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The End of the Summer

This has been a busy and amazing Summer - but I'm ready for Fall. Before welcoming my favorite season, though, I thought I should bid the passing one farewell.

On September 21st, 1937, my favorite work of fiction was published. I love that, as always with Tolkien, every detail was in place, and the book was actually released on the day that the story begins. "By some curious chance one morning long ago in the quiet of the world, when there was less noise and more green..."

As I was leaving work, I couldn't resist a shot of someone's clever guerrilla art - the addition of a long tentacle, creeping out the door of an electrical box. I appreciate when people actually put some thought into it - working with their environment, drawing attention to a preexisting natural or architectural detail, bringing a smile to what would ordinarily be an uninspiring alleyway.

I've seen leaf prints that were a permanent part of a concrete walkway, but this one was merely printed with dust. There's construction nearby, so I assume the path was covered in dirt, the leaf fell, and the rain washed away everything that wasn't protected by the leaf. I found it to be pretty.

A final tribute to Summer, Adam and I went for a walk and blew bubbles - because what says "Summer" and "fun" more so than bubbles do?

And finally, a poem (not by me - I wish I was this good). I couldn't resist - I love this one. :)

The wind was on the withered heath,
but in the forest stirred no leaf:
there shadows lay by night and day,
and dark things silent crept beneath.

The wind came down from mountains cold,
and like a tide it roared and rolled;
the branches groaned, the forest moaned,
and leaves were laid upon the mould.

The wind went on from West to East;
all movement in the forest ceased,
but shrill and harsh across the marsh
its whistling voices were released.

The grasses hissed, their tassels bent,
the reeds were rattling - on it went
o'er shaken pool 'neath heavens cool
where racing clouds were torn and rent.

It passed the lonely mountain bare
and swept above the dragon's lair:
there deep and dark by boulders stark
and flying smoke was in the air.

It left the world and took its flight
o'er the wide seas of the night.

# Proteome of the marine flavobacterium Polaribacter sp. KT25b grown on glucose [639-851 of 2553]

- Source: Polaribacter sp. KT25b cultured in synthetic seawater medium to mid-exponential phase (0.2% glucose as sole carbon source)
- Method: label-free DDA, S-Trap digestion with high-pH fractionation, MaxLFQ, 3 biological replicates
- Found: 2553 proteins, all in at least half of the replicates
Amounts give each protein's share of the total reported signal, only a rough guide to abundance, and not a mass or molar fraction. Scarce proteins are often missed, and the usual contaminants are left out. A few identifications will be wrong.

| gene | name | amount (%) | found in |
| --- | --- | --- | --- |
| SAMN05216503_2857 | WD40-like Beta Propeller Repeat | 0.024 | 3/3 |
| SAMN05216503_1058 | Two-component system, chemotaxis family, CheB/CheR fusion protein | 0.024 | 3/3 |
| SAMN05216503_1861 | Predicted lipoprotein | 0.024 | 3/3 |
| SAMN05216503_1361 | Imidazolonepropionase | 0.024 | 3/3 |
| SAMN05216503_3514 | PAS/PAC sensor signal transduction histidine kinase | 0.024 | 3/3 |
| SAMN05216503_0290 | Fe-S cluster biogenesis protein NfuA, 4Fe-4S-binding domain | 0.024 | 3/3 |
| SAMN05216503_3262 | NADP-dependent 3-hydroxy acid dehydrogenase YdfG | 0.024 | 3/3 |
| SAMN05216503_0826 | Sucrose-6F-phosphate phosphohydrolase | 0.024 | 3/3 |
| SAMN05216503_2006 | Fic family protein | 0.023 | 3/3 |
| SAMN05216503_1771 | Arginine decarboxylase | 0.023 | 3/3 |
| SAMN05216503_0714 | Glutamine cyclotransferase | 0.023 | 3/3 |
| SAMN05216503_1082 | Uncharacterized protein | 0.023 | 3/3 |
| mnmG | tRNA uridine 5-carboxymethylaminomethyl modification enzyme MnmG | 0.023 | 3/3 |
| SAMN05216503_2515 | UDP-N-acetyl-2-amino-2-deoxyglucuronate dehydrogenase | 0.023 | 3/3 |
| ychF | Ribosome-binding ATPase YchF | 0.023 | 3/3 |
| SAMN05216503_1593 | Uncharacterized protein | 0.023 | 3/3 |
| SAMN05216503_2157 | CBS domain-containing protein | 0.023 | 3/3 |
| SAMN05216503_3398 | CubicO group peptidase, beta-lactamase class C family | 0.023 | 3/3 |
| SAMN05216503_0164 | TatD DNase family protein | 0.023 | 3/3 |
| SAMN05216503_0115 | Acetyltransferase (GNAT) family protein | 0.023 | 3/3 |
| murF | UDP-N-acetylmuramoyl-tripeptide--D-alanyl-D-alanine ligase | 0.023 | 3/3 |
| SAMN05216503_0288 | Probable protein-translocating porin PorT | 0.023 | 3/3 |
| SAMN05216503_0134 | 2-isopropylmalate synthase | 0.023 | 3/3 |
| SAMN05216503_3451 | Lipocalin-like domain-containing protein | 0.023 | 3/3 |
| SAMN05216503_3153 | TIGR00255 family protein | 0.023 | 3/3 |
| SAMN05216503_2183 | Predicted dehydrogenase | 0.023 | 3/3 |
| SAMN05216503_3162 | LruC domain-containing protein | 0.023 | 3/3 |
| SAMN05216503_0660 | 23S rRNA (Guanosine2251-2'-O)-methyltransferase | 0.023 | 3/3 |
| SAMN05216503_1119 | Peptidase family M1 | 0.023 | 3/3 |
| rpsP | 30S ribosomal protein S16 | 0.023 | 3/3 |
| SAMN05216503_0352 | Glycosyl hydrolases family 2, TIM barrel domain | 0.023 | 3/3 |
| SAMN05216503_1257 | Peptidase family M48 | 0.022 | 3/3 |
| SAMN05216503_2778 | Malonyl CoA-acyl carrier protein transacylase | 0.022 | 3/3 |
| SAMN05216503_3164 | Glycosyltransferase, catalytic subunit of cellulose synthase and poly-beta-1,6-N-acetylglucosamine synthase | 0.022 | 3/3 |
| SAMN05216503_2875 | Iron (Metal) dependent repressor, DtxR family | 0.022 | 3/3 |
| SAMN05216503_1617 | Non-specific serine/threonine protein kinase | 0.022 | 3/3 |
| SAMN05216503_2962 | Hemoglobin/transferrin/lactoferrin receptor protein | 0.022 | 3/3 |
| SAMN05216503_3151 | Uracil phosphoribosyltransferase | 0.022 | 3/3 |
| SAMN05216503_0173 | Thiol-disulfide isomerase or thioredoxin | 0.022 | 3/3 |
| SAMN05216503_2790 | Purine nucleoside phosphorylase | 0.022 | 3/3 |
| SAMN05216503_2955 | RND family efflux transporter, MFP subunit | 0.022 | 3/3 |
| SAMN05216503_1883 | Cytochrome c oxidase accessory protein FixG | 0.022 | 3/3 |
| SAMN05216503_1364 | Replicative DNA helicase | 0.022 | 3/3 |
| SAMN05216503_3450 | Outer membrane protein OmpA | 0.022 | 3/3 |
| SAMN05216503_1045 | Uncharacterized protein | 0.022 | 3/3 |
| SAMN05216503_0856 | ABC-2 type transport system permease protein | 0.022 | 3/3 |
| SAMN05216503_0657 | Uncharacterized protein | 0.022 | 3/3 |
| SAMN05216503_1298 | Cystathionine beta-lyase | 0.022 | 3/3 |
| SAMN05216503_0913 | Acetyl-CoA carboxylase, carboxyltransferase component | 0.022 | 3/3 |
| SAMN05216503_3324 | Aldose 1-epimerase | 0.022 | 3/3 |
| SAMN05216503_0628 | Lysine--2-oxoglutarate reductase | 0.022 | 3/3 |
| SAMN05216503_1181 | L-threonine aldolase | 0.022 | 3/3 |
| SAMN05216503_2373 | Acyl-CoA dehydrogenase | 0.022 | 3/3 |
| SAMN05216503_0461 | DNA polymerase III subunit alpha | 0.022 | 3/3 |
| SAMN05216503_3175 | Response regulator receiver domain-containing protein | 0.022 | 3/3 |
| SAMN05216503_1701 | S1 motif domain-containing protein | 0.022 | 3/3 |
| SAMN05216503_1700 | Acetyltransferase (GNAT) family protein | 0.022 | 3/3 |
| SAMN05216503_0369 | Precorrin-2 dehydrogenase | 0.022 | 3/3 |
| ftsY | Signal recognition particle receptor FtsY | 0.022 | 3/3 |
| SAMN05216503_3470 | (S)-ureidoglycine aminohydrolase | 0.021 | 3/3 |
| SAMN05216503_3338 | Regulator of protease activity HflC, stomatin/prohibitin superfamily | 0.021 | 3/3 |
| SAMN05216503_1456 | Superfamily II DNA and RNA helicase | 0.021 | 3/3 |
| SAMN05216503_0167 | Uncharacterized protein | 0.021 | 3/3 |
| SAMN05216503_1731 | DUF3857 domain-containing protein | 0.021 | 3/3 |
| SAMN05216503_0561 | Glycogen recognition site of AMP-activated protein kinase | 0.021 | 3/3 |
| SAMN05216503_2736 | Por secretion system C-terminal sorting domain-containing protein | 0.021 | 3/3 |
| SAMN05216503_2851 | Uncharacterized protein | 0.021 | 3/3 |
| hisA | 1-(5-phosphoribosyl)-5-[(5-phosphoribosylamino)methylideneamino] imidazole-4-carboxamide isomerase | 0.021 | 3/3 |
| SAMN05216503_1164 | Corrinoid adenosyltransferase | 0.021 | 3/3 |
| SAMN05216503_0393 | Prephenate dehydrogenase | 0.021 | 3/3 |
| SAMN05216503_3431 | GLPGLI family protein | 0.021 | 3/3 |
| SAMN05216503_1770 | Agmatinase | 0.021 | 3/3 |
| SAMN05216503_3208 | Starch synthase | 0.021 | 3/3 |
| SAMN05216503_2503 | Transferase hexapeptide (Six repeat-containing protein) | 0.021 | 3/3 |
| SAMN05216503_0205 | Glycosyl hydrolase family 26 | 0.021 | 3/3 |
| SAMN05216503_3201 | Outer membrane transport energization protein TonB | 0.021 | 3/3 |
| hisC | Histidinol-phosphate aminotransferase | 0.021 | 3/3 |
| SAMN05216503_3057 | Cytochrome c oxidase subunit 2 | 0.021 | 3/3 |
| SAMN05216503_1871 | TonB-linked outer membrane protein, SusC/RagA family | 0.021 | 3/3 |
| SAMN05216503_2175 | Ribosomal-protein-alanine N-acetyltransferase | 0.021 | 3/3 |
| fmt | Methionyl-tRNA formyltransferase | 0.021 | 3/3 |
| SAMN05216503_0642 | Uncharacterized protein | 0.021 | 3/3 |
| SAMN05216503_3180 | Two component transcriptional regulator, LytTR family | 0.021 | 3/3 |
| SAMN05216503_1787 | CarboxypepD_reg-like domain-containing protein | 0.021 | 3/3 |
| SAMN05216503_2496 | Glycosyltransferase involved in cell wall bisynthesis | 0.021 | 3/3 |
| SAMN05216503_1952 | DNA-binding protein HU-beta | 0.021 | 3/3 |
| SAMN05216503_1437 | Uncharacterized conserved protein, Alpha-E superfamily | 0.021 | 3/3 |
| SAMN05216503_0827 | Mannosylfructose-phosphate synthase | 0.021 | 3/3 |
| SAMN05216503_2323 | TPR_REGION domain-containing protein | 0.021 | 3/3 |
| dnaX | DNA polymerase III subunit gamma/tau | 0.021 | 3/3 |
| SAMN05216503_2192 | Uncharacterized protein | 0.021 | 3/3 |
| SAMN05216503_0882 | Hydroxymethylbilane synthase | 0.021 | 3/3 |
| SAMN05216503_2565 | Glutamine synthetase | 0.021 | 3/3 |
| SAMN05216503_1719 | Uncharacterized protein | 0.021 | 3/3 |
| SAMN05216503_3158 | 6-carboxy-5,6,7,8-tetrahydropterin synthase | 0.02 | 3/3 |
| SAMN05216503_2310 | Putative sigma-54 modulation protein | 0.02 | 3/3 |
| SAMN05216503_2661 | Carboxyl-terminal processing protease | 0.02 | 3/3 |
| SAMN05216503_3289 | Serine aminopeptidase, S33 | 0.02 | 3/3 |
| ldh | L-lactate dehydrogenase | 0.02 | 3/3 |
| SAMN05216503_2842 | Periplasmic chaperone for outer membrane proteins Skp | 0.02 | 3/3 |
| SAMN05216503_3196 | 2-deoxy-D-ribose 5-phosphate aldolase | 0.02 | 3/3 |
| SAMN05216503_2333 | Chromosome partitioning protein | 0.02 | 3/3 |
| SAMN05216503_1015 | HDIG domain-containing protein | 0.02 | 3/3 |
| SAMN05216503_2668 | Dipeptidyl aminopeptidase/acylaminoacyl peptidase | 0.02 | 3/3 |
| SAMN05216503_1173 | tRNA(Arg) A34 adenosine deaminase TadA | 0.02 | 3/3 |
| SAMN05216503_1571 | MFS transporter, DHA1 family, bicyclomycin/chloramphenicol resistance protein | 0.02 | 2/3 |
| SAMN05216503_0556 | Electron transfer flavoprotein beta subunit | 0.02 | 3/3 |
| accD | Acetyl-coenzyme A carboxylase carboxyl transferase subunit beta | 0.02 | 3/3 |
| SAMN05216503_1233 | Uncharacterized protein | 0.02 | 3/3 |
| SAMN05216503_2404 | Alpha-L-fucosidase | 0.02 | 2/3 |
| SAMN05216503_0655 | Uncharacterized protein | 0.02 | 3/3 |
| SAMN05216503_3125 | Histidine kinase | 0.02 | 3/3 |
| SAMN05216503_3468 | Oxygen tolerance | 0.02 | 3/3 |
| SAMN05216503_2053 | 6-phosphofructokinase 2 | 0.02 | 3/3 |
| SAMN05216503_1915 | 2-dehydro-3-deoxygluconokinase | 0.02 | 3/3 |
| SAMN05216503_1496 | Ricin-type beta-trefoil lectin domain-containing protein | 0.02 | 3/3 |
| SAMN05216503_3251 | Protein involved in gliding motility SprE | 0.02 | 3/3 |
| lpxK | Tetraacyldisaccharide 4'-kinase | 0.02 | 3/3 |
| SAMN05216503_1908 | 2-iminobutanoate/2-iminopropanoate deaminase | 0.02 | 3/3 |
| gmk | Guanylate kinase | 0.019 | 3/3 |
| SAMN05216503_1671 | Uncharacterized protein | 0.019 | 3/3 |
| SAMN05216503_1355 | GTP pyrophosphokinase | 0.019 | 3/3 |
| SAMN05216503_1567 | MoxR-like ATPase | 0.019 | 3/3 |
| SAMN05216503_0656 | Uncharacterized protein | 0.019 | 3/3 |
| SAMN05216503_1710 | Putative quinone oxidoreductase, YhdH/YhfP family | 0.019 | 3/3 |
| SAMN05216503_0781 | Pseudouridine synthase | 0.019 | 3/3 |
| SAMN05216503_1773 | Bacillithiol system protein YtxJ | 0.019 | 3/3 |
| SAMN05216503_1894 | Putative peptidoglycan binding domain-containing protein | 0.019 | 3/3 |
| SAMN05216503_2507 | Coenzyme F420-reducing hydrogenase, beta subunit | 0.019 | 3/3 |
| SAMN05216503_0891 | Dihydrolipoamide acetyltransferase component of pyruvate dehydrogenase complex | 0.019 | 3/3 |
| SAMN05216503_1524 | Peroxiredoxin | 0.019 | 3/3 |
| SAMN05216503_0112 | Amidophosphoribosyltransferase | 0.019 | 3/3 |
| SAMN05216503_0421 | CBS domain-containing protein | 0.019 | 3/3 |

The moon set sail upon the gale
and stars were fanned to leaping light.

- JRR Tolkien -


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31 Days of Unraveling Designs

It's that time of year again... the 31 Days writing challenge starts today! Bloggers from all over will be writing every day of the month of October on the topic of their choosing. This will be my fourth year participating - the first year I did 7 for 31, and spent a month going through Jen Hatmaker's book 7. The second year I did 31 Days of Sustainable Dwelling, and wrote about local and fair trade living. Last year I was busy but still wanted to participate, so I went the easy route with 31 Days of Everyday Beautiful.

This year I'm diving into my greatest passion: knitting! I'll spend this month looking at past designs and talking about the inspiration behind them, so there will be plenty of regular life mixed in with the stitching - and there may be discount codes for the patterns that I write about. You'll just have to read and see!

Pattern index:

Pageturner Mitts
Hogwarts House Tie
Urban Artemis
Graffiti for Humanity
Love Out Loud
Strange Jacket


In order to change your knitting, you must first change yourself. I've lost track of how many times I've said that, or how many people I've said it to. Frustrated new knitters wondering why their work is loose or tight or uneven or really anything less than perfect. But something I love about knitting is that it's a record of your inner dialogue. That swatch knit at the yarn store table with a cozy cup of coffee and a helpful (and more experienced) knitter nearby is going to be a lot more relaxed than the sweater begun a week later while sitting next to a hospital bed - just like the knitter.

Unfortunately, this also applies to my own knitting. For years, I was apparently unaffected by the shifts and turmoils in my own life, so I assumed that I was exempt from the rule - when the reality was, in fact, that I wasn't really experiencing any of those on anything deeper than a surface level because everything was deadened by depression. When I finally started to really…


A few years ago, I was introduced to the concept of replacing the traditional list of resolutions with a single word. It appealed to me - I am not a big list person, but I love language and words and meanings and etymology and metaphor and... ahem. Ennyhoo. I liked the idea.
I've never chosen the word. It's always presented itself to me - and last year was no different. Pacific was very insistent, even though I tried to argue with it. Pacific? What does that even mean? What am I supposed to do with that?
But I accepted it, and I'm glad I did. I learned about depth and calm, about storm and nurture, about faith and adventure - and about the unstoppable ocean of God's grace, that overwhelms to fill and cleanse and bring blessings unasked.
So I'm bidding pacific a very fond farewell, and welcoming spark and whatever lessons it would like to bring. I invited it in with a copper wire punctuated with tiny lights and wrapped around my mood board, and I've got an empt…